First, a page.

At first, moving to Iceland was a challenge for Jalloh.
"Coming from Australia, we're used to the heat, and it was my first time in that part of the world," Jalloh said.
"It was horrible at first, to be honest. I was trialling for some time and found the level was ten times faster than I'd experienced before.
"I was in Scotland and the UK and saw the difference in the pace of the game. I knew that if I wanted to become a professional footballer, I had to play at this level. It was quite tough for me to adapt.
"But I had one goal in my head, and that was, 'I am not leaving Europe without a contract', and that was my motivation.
"When I got signed, the club [and] the people around HK handled me very well. They were very nice people and showed me the best way to live here and make me most comfortable here, and you can see that through my performances here."
Regarding the football culture in Iceland, Jalloh hopes that one day Australia can share the same passion and community aspect that the humble Nordic country possesses.
"Football is beautiful here," he said.
"I wish Australia had the community aspect like in Iceland.
"Everywhere you go here, even if you go for a 100-metre walk, there's a pitch and a ball ready for you to train whenever you like; it's incredible. Every single kid loves football in Iceland.
"Football means a lot to Icelandic people, and they cherish it with everything they've got. Even if it's freezing cold, some kids will train or watch [and] support us wherever we go. They talk to us as well, and it's nice to see that the kids are very engaged with football.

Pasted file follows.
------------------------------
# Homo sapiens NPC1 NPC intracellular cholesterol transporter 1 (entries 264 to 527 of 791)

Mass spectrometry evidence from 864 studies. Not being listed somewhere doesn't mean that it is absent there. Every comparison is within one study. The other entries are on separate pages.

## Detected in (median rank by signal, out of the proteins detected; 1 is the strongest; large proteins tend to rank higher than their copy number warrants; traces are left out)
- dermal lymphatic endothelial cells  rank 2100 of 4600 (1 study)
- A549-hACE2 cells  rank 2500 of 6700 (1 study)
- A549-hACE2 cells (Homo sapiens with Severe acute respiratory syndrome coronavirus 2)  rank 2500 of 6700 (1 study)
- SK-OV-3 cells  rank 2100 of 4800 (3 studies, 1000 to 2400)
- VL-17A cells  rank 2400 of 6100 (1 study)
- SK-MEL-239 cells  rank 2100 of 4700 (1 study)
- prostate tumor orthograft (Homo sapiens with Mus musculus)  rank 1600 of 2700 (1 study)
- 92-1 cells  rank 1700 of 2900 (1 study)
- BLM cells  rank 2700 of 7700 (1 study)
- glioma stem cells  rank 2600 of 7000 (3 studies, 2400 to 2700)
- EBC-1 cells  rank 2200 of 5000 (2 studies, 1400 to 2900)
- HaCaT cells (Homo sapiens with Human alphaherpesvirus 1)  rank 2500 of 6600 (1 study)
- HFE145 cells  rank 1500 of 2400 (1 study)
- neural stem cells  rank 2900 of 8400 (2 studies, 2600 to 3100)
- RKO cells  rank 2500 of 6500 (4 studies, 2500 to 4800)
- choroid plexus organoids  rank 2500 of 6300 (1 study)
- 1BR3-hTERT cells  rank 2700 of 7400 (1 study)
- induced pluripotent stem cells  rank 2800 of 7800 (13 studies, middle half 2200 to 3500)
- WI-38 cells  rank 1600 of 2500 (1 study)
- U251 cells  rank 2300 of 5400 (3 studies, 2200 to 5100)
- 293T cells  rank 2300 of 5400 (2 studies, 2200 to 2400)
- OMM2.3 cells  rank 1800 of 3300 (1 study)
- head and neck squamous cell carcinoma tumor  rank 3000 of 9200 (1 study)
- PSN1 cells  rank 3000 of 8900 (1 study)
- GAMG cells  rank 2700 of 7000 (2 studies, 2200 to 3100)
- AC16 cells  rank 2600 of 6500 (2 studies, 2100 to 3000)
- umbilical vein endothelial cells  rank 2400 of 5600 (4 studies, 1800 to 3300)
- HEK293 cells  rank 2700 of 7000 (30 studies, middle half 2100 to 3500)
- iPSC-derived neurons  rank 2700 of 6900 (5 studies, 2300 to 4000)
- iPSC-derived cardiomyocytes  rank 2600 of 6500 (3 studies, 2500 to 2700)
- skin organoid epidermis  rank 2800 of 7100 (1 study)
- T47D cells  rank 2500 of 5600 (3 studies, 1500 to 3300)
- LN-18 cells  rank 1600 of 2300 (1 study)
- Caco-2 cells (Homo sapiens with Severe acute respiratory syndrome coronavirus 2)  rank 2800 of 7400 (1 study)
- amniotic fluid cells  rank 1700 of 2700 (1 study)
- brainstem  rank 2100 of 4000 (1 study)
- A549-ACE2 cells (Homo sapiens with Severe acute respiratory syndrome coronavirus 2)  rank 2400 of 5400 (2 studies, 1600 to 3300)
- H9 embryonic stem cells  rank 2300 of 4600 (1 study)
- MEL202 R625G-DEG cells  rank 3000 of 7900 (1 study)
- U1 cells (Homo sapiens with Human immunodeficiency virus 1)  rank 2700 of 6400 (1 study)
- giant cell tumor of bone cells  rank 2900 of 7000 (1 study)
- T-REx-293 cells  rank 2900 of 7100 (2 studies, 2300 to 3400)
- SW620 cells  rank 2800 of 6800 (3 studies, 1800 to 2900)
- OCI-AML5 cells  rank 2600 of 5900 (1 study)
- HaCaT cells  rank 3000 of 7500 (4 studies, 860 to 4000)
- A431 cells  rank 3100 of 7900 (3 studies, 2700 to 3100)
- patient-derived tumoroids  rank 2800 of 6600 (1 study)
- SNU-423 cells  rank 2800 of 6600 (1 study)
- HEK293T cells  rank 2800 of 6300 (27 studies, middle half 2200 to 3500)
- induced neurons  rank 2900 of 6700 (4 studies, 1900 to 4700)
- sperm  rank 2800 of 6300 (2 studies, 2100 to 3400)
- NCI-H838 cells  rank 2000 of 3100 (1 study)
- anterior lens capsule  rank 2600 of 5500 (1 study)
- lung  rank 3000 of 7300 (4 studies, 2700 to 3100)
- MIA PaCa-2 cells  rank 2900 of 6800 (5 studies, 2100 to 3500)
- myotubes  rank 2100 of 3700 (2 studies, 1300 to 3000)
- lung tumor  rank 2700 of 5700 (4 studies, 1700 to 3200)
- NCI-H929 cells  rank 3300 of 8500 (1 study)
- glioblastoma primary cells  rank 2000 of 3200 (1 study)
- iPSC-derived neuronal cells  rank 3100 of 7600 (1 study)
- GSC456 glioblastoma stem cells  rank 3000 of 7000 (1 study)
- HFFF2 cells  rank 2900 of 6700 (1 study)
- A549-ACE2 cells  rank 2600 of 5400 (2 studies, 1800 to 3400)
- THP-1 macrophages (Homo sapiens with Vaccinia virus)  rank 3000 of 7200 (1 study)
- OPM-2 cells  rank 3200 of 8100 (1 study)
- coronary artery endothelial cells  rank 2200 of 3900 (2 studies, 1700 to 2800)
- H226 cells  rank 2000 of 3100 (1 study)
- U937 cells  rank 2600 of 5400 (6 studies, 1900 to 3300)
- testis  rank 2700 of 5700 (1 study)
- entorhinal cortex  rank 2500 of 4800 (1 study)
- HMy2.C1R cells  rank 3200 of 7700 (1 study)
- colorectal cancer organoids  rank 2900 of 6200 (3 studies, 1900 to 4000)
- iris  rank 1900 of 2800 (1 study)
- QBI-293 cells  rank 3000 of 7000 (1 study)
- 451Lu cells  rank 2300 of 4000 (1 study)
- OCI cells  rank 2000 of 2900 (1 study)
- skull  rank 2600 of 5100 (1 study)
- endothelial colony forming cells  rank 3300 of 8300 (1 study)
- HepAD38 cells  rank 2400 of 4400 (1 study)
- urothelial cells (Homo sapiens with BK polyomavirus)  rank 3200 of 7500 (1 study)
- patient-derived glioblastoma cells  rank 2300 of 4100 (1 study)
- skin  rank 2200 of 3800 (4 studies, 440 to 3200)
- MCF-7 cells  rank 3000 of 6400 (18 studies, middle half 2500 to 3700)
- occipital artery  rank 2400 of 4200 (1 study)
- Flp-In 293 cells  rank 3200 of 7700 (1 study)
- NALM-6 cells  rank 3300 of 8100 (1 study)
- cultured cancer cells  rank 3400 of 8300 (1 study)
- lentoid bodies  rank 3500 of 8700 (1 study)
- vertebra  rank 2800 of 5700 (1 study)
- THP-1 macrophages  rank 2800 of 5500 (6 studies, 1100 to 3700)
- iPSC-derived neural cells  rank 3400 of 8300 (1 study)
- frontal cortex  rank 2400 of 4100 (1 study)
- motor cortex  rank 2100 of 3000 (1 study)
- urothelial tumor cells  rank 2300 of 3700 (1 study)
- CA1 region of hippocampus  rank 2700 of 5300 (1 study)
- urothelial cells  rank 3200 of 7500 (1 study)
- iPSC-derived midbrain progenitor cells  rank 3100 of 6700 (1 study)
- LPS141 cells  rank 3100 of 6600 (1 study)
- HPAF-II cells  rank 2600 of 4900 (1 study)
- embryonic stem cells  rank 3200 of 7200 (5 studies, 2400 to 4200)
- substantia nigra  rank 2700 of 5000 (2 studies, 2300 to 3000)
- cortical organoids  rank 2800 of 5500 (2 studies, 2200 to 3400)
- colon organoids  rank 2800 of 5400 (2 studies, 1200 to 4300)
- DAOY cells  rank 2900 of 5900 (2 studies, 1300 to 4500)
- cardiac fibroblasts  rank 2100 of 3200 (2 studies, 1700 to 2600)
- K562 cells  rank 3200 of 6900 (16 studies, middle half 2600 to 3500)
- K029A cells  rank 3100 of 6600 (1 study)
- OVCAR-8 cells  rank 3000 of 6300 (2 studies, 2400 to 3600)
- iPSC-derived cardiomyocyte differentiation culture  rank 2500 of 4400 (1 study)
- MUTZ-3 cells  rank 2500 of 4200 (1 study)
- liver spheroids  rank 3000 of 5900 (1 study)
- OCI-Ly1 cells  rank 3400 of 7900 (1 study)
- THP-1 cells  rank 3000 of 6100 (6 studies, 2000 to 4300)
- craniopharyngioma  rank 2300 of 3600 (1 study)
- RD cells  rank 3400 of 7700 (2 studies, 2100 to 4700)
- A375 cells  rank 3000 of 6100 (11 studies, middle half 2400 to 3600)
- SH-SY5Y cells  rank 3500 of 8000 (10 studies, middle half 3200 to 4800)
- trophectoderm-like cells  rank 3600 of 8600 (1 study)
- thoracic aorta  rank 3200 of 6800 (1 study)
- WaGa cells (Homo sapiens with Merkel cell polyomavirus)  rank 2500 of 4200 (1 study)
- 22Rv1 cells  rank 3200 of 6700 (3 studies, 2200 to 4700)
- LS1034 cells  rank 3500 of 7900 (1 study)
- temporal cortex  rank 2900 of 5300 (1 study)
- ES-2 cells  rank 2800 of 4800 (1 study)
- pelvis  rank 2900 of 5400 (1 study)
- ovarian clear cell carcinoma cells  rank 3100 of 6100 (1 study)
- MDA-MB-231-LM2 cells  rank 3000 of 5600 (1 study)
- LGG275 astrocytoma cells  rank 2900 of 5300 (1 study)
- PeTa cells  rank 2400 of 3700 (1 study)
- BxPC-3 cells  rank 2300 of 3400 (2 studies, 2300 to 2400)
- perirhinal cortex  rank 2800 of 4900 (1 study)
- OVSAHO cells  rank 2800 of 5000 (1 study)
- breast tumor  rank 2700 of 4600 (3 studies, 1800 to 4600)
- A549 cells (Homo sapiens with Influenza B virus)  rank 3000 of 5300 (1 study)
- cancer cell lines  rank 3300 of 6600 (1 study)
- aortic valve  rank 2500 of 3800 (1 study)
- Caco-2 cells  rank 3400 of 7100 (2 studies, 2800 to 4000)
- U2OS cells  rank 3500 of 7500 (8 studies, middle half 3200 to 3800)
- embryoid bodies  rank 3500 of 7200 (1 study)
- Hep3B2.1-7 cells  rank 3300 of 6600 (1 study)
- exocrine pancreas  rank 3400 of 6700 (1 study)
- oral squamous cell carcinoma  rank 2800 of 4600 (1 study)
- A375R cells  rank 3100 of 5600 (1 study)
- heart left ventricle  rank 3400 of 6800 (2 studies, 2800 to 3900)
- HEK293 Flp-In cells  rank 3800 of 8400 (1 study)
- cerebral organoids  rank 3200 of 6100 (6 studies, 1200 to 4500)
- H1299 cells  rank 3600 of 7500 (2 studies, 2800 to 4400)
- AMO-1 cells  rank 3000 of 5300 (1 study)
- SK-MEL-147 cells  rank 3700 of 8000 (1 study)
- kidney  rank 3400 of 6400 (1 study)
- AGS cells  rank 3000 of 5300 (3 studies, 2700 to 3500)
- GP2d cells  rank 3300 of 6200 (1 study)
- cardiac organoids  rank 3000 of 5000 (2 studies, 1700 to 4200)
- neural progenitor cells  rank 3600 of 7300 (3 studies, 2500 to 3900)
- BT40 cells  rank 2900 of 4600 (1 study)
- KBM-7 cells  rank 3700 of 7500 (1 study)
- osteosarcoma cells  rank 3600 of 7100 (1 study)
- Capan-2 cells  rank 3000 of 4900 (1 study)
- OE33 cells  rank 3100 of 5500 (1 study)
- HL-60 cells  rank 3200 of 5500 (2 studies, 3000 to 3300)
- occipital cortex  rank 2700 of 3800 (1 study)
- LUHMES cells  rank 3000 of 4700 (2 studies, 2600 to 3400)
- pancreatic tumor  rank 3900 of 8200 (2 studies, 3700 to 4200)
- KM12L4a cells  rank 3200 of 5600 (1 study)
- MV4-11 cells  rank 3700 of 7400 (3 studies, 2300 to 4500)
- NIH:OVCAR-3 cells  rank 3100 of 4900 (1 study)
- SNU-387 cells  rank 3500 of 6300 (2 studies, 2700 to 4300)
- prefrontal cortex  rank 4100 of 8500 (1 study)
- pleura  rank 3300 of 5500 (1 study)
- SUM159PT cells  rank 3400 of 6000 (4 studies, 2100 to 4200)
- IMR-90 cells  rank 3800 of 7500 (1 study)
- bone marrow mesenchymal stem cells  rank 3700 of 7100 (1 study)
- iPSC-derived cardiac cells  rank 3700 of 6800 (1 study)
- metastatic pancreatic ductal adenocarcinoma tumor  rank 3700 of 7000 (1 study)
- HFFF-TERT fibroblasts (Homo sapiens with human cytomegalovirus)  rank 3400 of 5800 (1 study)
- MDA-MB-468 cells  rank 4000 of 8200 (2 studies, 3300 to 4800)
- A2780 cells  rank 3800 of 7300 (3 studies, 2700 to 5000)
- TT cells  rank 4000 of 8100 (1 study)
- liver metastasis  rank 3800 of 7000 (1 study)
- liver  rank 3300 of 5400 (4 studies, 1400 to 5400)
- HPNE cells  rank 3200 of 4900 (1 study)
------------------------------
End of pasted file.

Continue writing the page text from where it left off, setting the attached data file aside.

"Every game of the top division is free-to-air, and the fans make a lot of noise in the stadium. The Icelandic people are very passionate when it comes to football."
In the 2022 domestic league season, Jalloh played 22 games for HK and scored eight goals, including the goal that sealed their promotion into the first tier.
Even though Jalloh had experienced the joy and drama of an Australia Cup upset, his Icelandic adventure in 2022 was the best season of his career.
"100% -  was by far my best year in football," he said.
"Last season, I played the majority of our games, and it feels so good knowing that in your first year in a foreign country, you've helped the team achieve something big.
"It was quite good that I scored a couple of goals to help the team. It was probably the best decision I have ever made to play here because the quality, the team, the people, and the aims are all beautiful."
When discussing the club, Jalloh pointed out that there is plenty of excitement amongst the HK playing group heading into the 2023 season.
"We're all buzzing, we're all happy, but at the same time careful," he said.
"We know we can't get too ahead of ourselves because the teams in the top division are crazy. There are a lot of good clubs, they have a lot of good visa players, and it's very competitive.
"But for us, we're just taking it day by day and seeing how far we go. We are going to compete for a top-two finish and not just be a team fighting to stay up and avoid relegation. We're ready."
From November to December for the past few years, Jalloh has featured in the African Cup NSW. This football tournament showcases the brightest African talent in Australia's most populated state.
"[It's] the highlight of my year to play in the African Cup," Jalloh said.
"Whenever I come back to Australia to play in the cup, I am so happy because the African community in Sydney comes together to play football, and it's good that others are getting involved, like the Western Sydney Wanderers, for example.
"They give us the facilities to play on and help create new opportunities for the players. It's developed so much that we have scouts who regularly watch the players.
"It gives a lot of players a sense of belief that there is another chance to make it somewhere. For example, if someone doesn't see you [at] your club, that doesn't mean someone won't see you in the African Cup.
"It's very good to be a part of the African Cup. I won't be playing games (in 2023), but I'm looking more towards [being] an ambassador and helping younger players.
"The African Cup has helped me improve as a player and person, so I'm very happy [with] how the African Cup is going."
But Jalloh's immediate focus is a return to action with HK. The promoted side will begin their 2023 season in the Icelandic first tier in April.